The Centenarian Plus

Sara Elizabeth McRae

Sara Reynolds about 1976

Aunt Sara survived all her siblings (and most of them lived a long time), her husband (by 61 years), and her daughter (by 8 years), living to the ripe old age of 106. (Longevity is this week’s prompt.) Sara married into the Reynolds side of my family (my maternal grandmother’s family). Her husband, Tracy, was my grandmother’s brother. Her sister, Catherine, married Tracy’s brother Earl. Her other sister, Belle, married Earl’s eldest brother’s wife’s brother.

Sara Elizabeth McRae was born on 10 December 1906 in Rockingham, North Carolina, the fifth child (and fifth daughter) of William Henry McRae (1861-1927, age 66) and Sara Jane Dawkins (1870-1966, age 96). There were eight surviving children (two died before 1900, names unknown):

  • Annie Lee McRae (1893-1970, age 77)
  • Maggie Estelle McRae (1898-1988, age 90)
  • Dora N. McRae (1900-1985, age 84)
  • Willie Belle McRae (1903-2007, age 103)
  • Sara Elizabeth McRae (1906-2013, age 106)
  • Mary Catherine McRae (1908-1998, age 89)
  • Henry Hunter McRae (1911-2003, age 91)
  • Mattie McRae (1915-1916, age 10 months; died of marasmus)

Sara’s father, William, was a farmer, but did not own his own farm. He rented his home in Rockingham and possibly traveled to a local farm for work. Sara graduated from Rockingham High School and went on to attend Woman’s College in Greensboro, North Carolina. She taught school for a short while before working at the local five and dime as a saleslady (1930 census) and later as a bookkeeper at a retail store (1940 census). After William died in 1927, the family moved in with her mother’s nephew, Leonard Yates, and was still living there at the time of the 1940 census. On 7 August 1943 Sara married Tracy Reynolds. Seven years later, their daughter Elizabeth was born. Before Elizabeth’s second birthday, Tracy died suddenly of a coronary thrombosis.

Sara lived most of her life in Rockingham. Later in life she moved to Charlotte to live with her sister Belle. For her 105th birthday, Sara appeared on a local television station. From the pictures, she really enjoyed herself! Sara was my mother’s favorite aunt because she was “so much fun.” The staff of the home where she lived her last years were so fond of her they created a Facebook page and a YouTube video. Sara died on 31 May 2013 in Charlotte, surrounded by those who cared for her.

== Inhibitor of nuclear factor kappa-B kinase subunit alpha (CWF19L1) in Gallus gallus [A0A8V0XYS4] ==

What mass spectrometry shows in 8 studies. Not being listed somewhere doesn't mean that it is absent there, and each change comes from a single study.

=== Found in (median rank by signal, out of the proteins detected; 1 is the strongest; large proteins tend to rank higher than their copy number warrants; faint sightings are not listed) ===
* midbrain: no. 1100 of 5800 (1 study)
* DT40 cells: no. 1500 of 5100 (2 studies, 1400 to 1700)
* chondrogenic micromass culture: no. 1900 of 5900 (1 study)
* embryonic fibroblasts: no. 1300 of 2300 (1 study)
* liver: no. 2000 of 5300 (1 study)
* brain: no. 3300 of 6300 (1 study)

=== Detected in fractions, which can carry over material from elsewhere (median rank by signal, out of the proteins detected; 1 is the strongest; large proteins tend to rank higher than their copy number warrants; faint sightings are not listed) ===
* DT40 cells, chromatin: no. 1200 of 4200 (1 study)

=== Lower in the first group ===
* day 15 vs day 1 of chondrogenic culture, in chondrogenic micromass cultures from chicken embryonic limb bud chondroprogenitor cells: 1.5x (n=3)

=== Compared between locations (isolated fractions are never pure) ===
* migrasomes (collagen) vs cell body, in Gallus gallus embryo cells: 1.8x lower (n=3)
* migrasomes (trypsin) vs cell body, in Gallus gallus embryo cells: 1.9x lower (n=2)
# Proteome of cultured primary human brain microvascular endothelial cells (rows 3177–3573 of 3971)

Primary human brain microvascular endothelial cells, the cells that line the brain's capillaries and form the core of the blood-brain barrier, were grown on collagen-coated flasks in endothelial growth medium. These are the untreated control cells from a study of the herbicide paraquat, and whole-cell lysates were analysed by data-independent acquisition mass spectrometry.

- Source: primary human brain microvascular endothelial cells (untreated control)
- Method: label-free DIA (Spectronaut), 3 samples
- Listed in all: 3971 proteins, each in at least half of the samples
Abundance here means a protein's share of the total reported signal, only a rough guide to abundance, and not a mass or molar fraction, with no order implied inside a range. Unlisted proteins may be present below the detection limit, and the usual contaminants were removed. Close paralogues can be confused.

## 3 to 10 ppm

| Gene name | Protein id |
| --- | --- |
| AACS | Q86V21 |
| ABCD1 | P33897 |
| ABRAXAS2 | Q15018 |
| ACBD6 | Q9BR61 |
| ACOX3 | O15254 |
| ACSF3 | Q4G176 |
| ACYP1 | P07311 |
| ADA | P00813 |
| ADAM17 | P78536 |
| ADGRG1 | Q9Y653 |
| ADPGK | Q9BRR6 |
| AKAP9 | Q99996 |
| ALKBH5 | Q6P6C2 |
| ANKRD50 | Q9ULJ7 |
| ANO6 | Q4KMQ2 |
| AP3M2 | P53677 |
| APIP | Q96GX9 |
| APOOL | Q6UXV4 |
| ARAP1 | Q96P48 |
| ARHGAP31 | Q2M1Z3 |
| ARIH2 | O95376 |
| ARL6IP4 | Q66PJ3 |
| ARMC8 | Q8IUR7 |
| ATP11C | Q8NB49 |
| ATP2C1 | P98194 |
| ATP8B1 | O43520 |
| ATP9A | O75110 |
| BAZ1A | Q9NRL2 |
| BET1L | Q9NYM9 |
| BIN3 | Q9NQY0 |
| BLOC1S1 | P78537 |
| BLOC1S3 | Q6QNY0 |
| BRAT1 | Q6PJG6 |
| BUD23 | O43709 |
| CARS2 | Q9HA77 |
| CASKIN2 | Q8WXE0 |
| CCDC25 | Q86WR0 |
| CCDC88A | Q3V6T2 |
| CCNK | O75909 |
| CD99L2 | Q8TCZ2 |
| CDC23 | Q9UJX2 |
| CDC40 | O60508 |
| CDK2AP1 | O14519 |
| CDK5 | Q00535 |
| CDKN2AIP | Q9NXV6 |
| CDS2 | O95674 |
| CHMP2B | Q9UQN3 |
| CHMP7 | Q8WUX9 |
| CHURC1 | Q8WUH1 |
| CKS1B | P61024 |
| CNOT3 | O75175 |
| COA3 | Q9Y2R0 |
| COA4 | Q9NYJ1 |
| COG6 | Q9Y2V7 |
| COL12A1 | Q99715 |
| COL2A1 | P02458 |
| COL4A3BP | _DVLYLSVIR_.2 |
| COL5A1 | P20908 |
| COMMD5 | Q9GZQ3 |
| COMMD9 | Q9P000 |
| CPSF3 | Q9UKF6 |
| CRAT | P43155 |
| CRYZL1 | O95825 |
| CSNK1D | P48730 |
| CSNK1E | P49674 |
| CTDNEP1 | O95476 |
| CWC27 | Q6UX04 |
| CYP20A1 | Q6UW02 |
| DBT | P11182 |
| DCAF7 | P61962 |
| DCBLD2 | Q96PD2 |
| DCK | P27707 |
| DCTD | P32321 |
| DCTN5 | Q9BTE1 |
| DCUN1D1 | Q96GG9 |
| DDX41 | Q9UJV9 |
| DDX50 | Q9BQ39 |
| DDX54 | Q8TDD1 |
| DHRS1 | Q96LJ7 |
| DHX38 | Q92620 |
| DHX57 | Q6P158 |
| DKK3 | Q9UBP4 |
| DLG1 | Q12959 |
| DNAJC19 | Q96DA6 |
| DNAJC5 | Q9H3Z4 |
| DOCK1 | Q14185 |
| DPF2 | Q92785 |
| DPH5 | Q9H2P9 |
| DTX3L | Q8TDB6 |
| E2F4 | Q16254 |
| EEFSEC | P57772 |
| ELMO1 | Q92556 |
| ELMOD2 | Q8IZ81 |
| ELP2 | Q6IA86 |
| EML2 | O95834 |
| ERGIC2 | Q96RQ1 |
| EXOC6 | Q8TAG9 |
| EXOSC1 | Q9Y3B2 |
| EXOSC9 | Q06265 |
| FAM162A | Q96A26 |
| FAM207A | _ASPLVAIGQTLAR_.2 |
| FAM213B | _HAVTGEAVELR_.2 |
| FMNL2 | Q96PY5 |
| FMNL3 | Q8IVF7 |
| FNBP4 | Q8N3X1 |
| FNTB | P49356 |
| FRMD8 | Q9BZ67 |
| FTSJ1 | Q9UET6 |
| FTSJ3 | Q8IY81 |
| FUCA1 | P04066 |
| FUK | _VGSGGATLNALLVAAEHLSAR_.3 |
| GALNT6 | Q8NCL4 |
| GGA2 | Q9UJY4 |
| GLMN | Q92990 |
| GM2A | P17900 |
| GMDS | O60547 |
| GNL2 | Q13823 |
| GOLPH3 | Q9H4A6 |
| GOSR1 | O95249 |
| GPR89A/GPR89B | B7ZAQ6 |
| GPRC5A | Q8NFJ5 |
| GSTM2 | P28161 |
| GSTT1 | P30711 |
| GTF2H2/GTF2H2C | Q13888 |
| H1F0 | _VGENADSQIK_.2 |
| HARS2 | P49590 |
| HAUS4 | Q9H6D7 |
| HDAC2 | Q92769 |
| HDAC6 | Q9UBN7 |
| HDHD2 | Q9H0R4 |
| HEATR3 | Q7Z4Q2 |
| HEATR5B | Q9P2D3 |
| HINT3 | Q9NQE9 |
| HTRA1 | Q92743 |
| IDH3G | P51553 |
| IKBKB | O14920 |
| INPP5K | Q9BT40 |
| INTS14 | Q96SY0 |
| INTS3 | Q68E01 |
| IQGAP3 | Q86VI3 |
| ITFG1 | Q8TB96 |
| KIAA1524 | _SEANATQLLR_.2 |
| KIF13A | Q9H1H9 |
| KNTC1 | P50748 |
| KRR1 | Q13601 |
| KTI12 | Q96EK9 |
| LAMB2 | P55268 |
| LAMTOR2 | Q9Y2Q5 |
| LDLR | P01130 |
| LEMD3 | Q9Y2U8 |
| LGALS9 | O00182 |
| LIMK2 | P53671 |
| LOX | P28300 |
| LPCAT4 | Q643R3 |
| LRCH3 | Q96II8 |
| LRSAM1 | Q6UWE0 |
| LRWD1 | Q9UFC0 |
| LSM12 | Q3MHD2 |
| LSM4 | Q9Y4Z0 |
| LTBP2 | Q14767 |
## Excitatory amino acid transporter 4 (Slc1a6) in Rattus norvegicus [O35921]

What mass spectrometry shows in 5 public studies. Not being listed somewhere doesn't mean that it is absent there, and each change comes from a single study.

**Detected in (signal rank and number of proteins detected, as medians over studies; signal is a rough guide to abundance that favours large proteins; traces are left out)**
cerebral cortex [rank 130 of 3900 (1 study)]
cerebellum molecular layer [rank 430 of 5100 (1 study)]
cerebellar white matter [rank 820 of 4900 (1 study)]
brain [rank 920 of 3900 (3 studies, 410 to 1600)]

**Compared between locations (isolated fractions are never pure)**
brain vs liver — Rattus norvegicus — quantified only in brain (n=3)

Sara’s daughter was known to say she was kin to most people in Richmond County, North Carolina, where all these people lived. After Sara died, I decided to look into her ancestry and find out who those people were. Sara’s mother was a Dawkins, my 5th great-grandmother was a Dawkins. It’s the same county. Hmmm. A quick look back through the census records and some family trees told the story—Sara isn’t just my aunt by marriage on my mother’s maternal side of the family, she’s also my 5th cousin twice removed on my mother’s paternal side of the family. Richard Dawkins and Jane Thornton Dawkins are our common greats, 4th for her (she descends from their son Samuel) and 6th for me (I descend from their daughter Sarah, who married Tillotson O’Brien). Besides Dawkins, other names in her tree are very familiar to me: Yates, Ussery, Ethridge, Diggs—surnames of my high school classmates. I haven’t researched all of them, and most of them are not directly kin to me, but there is that connection through Aunt Sara. Genealogy is so much fun!

This entry was posted in 52Ancestors, Dawkins, O'Brien, Reynolds. Bookmark the permalink.

1 Response to The Centenarian Plus

  1. Pingback: The Universal Language | Leafy Vines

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